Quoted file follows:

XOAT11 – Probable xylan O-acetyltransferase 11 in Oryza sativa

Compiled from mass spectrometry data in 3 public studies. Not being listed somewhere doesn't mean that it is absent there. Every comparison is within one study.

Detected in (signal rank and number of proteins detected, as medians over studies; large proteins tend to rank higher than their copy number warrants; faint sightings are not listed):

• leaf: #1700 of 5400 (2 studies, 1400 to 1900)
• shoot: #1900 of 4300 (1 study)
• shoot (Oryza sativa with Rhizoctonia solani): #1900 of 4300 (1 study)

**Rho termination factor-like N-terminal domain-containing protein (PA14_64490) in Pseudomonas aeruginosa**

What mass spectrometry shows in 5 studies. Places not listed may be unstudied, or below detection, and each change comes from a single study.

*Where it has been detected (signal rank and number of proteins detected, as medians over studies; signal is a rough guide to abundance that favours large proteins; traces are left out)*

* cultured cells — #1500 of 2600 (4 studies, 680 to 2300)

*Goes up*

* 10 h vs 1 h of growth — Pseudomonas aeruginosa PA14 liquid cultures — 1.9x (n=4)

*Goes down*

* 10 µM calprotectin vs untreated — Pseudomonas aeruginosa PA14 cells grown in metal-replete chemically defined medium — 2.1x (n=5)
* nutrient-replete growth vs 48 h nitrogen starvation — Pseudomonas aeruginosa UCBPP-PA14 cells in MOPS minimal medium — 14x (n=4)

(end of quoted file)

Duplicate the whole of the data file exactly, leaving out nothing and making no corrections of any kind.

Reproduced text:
XOAT11 – Probable xylan O-acetyltransferase 11 in Oryza sativa

Compiled from mass spectrometry data in 3 public studies. Not being listed somewhere doesn't mean that it is absent there. Every comparison is within one study.

Detected in (signal rank and number of proteins detected, as medians over studies; large proteins tend to rank higher than their copy number warrants; faint sightings are not listed):

• leaf: #1700 of 5400 (2 studies, 1400 to 1900)
• shoot: #1900 of 4300 (1 study)
• shoot (Oryza sativa with Rhizoctonia solani): #1900 of 4300 (1 study)

**Rho termination factor-like N-terminal domain-containing protein (PA14_64490) in Pseudomonas aeruginosa**

What mass spectrometry shows in 5 studies. Places not listed may be unstudied, or below detection, and each change comes from a single study.

*Where it has been detected (signal rank and number of proteins detected, as medians over studies; signal is a rough guide to abundance that favours large proteins; traces are left out)*

* cultured cells — #1500 of 2600 (4 studies, 680 to 2300)

*Goes up*

* 10 h vs 1 h of growth — Pseudomonas aeruginosa PA14 liquid cultures — 1.9x (n=4)

*Goes down*

* 10 µM calprotectin vs untreated — Pseudomonas aeruginosa PA14 cells grown in metal-replete chemically defined medium — 2.1x (n=5)
* nutrient-replete growth vs 48 h nitrogen starvation — Pseudomonas aeruginosa UCBPP-PA14 cells in MOPS minimal medium — 14x (n=4)